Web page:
Truck- and Plane-Size Pterosaurs Once Flew Over Dinosaurs

Jordan pterosaur
The fossilized bones of the "smaller" pterosaur, which had an approximate wingspan of 16 feet (5 meters). (Image credit: Jeff Wilson)

CALGARY, Alberta —  The fossilized remains of two pterosaurs — winged reptiles that flew sky high during the dinosaur age — suggest that the soaring truck- and plane-size beasts were closely related to the gigantic Quetzalcoatlus northropi, the largest pterosaur on record, new research finds.

Both pterosaurs date back to the Maastrichtian, a period that occurred between 72 million and 66 million years ago. It ended when a 6-mile-wide (10 kilometers) asteroid slammed into Earth, ending the reign of the nonavian dinosaurs and countless reptiles, including the pterosaurs.

The newly unearthed pterosaurs were found in Jordan in 2005 and 2008, and both belong to a family of pterosaurs called Azhdarchids, which includes the famous Q. northropi — a pterosaur the size of an airplane, with an almost-40-foot (12 meters) wingspan. [Photos of Pterosaurs: Flight in the Age of Dinosaurs]

In general, pterosaurs had long wings supported by an elongated fourth digit (the ring finger on humans) and long, pointy beaks that helped them catch fish, and some had elaborate crests on their heads, said study lead researcher Kierstin Rosenbach, a doctoral student in the Department of Earth and Environmental Sciences at the University of Michigan.

"The pterosaurs from Jordan are both very big," Rosenbach told Live Science. "The 'small' one is a new species, and it would have had a wingspan of around 5 m [16 feet]." In contrast, the giant pterosaur was almost as humongous as Q. northropi, she said.

"It probably belongs to Arambourgiania philadelphiae, a giant pterosaur from Jordan first described in the 1950s," Rosenbach said.

Researchers sieve through sediment in search of pterosaur fossils in Jordan. (Image credit: Monica Wilson)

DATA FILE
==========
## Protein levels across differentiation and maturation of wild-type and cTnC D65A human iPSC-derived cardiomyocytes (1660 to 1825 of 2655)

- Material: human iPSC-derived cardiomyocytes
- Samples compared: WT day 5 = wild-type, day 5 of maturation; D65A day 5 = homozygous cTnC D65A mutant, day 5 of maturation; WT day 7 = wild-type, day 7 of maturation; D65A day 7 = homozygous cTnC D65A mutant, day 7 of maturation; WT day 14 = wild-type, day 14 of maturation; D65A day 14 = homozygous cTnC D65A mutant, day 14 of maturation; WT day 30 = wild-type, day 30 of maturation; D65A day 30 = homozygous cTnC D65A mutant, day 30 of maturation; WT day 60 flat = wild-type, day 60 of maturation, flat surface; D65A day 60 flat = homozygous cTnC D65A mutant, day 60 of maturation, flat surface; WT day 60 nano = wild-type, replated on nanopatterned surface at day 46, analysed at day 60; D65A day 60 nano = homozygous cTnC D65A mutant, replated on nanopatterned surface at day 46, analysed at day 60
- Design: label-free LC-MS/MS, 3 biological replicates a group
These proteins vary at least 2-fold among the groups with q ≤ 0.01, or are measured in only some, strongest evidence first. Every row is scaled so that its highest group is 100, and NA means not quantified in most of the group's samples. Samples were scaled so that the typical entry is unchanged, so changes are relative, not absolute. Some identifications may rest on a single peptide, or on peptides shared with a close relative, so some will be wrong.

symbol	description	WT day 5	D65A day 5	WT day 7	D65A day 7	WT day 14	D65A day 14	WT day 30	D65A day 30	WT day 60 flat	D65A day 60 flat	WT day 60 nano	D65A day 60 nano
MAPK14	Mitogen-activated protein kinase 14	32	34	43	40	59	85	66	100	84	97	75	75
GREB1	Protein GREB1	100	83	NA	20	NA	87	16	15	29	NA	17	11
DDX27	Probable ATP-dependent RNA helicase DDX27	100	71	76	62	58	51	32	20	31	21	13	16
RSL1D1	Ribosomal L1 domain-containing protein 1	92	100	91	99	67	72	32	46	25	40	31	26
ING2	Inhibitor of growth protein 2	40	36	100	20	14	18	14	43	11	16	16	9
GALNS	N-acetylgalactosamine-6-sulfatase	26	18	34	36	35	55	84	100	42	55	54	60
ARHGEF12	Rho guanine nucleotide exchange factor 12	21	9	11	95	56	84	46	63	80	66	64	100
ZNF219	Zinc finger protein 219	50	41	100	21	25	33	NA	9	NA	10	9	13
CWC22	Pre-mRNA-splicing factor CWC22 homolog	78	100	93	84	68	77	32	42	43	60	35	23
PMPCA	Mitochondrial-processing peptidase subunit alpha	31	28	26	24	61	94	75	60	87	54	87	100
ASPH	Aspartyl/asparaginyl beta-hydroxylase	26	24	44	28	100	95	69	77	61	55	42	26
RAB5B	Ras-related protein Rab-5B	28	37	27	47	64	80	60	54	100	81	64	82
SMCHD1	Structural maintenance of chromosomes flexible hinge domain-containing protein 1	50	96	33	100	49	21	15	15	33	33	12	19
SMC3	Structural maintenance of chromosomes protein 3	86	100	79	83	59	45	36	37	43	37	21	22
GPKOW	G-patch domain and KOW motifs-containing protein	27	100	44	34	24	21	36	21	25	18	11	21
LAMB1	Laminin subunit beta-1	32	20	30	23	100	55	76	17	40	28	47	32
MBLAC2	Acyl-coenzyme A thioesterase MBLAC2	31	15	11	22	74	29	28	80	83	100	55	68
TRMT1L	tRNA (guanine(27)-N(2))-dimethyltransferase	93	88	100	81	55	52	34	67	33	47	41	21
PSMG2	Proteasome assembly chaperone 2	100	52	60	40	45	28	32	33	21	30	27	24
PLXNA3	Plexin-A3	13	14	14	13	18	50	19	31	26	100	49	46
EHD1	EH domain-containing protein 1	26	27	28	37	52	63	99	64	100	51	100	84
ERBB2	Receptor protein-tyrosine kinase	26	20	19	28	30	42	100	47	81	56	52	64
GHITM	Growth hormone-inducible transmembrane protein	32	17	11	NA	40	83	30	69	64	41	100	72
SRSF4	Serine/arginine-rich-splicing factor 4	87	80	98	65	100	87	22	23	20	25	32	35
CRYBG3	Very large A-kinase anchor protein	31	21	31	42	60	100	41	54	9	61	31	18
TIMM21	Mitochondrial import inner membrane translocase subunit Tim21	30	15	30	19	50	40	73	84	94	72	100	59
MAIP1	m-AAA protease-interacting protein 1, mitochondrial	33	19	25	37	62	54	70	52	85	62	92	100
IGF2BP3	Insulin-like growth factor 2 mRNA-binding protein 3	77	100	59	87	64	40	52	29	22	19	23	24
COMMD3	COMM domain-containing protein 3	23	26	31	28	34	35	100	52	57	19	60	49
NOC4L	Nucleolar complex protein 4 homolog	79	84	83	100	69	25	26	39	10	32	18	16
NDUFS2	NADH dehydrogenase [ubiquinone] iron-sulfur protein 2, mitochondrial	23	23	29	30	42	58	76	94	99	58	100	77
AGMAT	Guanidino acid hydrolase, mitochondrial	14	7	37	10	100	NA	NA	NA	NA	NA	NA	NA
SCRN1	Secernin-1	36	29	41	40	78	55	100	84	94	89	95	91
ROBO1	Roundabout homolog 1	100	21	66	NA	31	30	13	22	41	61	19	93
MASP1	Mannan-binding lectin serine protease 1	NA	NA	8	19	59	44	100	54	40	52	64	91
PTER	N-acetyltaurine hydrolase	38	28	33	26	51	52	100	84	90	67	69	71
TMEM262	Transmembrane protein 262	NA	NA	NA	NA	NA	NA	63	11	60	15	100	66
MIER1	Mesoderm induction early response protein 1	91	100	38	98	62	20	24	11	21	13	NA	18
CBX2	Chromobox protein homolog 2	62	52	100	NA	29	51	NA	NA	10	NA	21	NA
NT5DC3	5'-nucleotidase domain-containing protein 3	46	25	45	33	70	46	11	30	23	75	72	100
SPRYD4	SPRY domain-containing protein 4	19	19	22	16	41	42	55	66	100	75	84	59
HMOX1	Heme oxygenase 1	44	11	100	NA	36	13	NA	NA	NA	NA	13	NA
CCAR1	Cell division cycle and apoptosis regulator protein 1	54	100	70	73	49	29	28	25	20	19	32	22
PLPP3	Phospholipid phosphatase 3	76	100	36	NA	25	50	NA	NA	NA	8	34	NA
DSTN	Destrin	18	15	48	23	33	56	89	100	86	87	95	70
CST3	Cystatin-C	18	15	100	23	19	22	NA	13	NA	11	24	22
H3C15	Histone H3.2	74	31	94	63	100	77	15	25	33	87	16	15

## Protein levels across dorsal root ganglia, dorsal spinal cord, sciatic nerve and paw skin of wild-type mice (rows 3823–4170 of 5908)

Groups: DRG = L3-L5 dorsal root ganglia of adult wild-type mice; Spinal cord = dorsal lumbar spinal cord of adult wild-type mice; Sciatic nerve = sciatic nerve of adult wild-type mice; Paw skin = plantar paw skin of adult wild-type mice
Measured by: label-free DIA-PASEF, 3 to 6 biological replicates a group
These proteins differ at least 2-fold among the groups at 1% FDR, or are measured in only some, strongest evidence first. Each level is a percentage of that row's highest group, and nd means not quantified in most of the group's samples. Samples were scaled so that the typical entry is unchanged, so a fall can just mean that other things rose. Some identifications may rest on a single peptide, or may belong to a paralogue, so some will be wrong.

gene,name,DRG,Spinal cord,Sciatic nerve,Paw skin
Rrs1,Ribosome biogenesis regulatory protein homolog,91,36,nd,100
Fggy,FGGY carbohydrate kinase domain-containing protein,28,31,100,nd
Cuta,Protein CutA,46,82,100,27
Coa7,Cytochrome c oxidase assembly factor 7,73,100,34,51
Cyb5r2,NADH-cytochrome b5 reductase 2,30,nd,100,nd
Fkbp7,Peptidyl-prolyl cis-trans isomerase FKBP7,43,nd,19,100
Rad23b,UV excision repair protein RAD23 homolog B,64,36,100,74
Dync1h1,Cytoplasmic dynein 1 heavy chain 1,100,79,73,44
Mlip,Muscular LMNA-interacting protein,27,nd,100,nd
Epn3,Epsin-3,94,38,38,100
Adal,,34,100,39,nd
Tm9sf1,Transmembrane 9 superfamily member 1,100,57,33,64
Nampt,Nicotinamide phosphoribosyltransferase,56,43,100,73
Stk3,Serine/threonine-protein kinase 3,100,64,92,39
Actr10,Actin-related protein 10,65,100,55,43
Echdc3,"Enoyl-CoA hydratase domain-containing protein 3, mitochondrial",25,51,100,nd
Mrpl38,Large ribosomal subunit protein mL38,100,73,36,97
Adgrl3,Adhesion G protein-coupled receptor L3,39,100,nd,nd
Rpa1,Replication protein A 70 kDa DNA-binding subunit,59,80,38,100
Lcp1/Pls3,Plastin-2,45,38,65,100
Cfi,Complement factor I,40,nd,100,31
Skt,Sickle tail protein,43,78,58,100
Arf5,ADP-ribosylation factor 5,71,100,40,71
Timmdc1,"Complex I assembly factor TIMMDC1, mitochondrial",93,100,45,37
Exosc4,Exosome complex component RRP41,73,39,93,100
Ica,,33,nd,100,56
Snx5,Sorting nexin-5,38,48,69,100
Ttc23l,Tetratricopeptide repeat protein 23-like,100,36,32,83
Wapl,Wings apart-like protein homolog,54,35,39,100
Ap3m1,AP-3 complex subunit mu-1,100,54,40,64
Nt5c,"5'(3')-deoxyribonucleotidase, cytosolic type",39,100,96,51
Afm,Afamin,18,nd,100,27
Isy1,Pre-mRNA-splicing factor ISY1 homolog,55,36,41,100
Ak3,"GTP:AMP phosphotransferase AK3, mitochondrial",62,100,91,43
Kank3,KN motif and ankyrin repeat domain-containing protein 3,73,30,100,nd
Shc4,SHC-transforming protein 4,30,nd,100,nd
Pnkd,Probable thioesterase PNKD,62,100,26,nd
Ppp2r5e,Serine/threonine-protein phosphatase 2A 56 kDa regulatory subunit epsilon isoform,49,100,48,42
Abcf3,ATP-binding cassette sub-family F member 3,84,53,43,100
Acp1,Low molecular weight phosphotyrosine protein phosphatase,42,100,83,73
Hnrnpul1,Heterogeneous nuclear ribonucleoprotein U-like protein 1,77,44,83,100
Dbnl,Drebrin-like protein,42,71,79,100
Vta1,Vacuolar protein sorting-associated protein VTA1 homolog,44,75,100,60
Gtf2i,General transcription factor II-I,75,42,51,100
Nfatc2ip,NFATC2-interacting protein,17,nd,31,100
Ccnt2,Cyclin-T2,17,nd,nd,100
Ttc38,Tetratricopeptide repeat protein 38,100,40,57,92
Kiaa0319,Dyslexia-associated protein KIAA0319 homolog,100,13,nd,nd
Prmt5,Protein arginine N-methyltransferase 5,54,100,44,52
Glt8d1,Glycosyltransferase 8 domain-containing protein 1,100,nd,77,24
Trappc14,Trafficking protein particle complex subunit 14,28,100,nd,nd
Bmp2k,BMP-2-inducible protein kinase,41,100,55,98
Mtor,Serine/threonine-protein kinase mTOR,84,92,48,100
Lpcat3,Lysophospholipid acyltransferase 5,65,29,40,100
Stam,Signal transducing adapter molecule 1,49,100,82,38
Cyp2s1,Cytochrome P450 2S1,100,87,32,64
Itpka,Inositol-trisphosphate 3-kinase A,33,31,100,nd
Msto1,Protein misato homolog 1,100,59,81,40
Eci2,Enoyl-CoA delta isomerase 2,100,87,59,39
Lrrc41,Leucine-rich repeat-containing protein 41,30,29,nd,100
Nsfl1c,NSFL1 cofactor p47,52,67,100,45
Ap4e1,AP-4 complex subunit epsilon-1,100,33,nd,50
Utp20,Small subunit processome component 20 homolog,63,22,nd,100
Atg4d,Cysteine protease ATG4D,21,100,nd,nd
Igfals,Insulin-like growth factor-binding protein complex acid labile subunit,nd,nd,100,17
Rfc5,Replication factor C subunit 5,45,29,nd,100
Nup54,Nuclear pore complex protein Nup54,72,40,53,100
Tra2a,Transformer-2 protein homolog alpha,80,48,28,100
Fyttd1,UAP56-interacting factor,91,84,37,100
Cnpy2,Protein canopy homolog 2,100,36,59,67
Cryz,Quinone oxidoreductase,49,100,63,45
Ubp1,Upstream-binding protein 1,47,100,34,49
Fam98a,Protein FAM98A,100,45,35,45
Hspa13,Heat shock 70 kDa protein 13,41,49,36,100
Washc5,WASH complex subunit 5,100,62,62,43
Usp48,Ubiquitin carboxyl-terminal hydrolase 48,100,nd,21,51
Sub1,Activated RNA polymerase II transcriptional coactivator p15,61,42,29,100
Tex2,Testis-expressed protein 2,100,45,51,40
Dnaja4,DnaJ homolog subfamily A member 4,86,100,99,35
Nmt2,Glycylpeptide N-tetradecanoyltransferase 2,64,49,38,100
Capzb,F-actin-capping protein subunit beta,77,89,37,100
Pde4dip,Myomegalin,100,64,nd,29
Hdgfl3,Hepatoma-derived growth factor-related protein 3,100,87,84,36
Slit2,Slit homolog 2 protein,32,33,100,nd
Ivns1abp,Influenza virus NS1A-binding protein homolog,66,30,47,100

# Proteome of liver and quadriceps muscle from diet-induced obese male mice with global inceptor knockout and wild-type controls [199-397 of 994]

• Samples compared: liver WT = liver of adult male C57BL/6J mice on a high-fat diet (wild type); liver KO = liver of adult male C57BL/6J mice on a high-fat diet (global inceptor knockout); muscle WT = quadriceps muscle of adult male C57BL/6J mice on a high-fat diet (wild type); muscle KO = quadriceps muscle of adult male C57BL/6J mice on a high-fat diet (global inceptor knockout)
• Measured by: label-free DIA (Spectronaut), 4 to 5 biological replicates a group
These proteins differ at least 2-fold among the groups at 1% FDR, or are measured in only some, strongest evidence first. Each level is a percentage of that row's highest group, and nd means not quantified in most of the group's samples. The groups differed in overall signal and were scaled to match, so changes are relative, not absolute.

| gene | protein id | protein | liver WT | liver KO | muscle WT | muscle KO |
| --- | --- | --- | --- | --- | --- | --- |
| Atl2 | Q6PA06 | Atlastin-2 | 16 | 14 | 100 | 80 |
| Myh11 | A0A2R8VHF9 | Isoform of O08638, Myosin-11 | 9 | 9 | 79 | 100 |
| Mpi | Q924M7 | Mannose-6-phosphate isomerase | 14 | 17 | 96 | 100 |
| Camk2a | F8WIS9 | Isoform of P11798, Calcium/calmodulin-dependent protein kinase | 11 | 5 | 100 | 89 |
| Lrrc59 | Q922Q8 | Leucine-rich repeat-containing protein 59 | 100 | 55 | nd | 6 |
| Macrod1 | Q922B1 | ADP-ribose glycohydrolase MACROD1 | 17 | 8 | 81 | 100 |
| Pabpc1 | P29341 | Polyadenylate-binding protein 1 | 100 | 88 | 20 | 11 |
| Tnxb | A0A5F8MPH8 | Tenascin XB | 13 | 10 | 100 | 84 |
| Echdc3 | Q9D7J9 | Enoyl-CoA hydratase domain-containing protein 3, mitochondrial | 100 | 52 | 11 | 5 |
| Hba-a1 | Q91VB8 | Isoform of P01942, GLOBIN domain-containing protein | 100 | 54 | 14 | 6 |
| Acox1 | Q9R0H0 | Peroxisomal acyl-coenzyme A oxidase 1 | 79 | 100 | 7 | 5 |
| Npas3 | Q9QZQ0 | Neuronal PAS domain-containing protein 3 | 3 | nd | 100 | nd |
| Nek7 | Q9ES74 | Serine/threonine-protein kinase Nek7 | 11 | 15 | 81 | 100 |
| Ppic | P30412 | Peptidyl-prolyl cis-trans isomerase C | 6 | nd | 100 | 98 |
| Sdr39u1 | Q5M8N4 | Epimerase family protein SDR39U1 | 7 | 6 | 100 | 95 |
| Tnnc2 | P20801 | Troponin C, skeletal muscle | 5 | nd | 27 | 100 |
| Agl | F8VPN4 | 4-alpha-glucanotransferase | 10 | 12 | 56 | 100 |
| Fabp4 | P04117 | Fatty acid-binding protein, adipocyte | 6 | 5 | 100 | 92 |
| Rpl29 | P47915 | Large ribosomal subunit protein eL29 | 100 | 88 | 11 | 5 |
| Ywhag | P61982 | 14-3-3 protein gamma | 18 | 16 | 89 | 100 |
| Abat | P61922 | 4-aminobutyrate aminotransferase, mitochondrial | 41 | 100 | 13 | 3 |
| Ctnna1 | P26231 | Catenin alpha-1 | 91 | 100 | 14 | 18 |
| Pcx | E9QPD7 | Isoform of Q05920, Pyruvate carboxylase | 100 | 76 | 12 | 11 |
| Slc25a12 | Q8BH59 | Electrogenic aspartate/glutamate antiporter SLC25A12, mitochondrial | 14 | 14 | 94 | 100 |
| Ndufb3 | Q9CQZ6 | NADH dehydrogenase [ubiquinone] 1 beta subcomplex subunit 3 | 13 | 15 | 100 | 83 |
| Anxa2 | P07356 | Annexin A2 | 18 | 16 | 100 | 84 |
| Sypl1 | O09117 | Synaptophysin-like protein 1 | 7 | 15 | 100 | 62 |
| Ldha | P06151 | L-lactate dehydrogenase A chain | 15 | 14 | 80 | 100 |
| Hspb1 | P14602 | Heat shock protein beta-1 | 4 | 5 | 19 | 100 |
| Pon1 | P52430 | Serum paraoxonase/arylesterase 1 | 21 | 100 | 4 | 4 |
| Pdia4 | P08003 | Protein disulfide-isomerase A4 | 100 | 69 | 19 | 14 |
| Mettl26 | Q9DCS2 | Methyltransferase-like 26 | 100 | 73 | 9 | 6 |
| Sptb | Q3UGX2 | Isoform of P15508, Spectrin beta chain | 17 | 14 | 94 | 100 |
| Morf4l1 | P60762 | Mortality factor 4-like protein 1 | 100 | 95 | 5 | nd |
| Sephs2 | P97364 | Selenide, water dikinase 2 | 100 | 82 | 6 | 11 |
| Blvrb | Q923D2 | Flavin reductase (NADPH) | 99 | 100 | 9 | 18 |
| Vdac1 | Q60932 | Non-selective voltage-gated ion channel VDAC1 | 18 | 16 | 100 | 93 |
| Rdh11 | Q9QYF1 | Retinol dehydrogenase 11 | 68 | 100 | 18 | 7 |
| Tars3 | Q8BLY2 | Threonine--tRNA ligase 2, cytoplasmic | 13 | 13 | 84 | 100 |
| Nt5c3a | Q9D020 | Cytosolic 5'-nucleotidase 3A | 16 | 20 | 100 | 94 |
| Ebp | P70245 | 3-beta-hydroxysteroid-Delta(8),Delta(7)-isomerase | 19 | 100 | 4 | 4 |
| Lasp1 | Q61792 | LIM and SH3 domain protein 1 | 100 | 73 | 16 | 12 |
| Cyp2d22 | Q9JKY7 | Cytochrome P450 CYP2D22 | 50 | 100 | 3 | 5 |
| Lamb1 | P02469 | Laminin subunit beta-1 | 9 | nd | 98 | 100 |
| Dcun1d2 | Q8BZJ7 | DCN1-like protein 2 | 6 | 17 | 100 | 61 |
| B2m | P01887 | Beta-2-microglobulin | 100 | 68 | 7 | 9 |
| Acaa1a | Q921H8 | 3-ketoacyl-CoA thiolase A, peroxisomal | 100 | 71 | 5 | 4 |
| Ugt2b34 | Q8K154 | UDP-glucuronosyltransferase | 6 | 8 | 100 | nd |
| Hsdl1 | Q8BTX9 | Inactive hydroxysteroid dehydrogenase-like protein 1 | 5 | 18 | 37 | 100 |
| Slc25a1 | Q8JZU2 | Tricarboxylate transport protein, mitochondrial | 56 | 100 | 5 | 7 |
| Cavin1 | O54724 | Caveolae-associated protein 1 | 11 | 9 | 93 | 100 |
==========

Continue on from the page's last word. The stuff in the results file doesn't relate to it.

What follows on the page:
Unlike most pterosaur fossils, which are "totally crushed when we find them, because their bones are hollow, like birds' bones," the newfound pterosaurs bones are preserved in three dimensions, she noted.

"Since these bones retain their original shape, they can tell us a lot about how pterosaurs functioned," Rosenbach said. "We're going to study these fossils to understand more about internal bone structure and how it relates to things like body mass, flight capabilities and the pterosaur respiratory system."

Many pterosaurs had bizarre teeth, but the Jordan duo are toothless, Rosenbach added. "It's characteristic of their group," she said. "We know the teeth aren't just missing, because there are no tooth sockets in the jaw — [there's] just a smooth, sharp edge."

The findings are also remarkable because of where they were unearthed, the researchers said. During the Late Cretaceous, Africa was connected to Arabia as one continent. The two land masses had recently separated from what is now South America, India and Australia.

"But for some reason, we find way fewer fossils from Afro-Arabia than from its neighbors during this time," Rosenbach said. "So, each new discovery from the Late Cretaceous of Afro-Arabia gives us valuable information about what this continent was like leading up to the mass extinction that wiped out the dinosaurs and many other groups."

Scientists found more fossils belonging to the "small" pterosaur than they did for the larger Arambourgiania philadelphiae specimen. (Image credit: Monica Wilson)

Other fossil finds dating to the Maastrichtian of Jordan include marine vertebrates, such as sharks, turtles, mosasaurs, plesiosaurs and crocodilians, as well as nine specimens of A. philadelphiae, the researchers said.

This research — a joint collaboration of the University of Michigan and the Natural Resources Authority in Jordan — which has yet to be published in a peer-reviewed journal, was presented here Aug. 23 at the 2017 Society of Vertebrate Paleontology meeting.

Original article on Live Science.

Laura Geggel

Laura is the archaeology and Life's Little Mysteries editor at Live Science. She also reports on general science, including paleontology. Her work has appeared in The New York Times, Scholastic, Popular Science and Spectrum, a site on autism research. She has won multiple awards from the Society of Professional Journalists and the Washington Newspaper Publishers Association for her reporting at a weekly newspaper near Seattle. Laura holds a bachelor's degree in English literature and psychology from Washington University in St. Louis and a master's degree in science writing from NYU.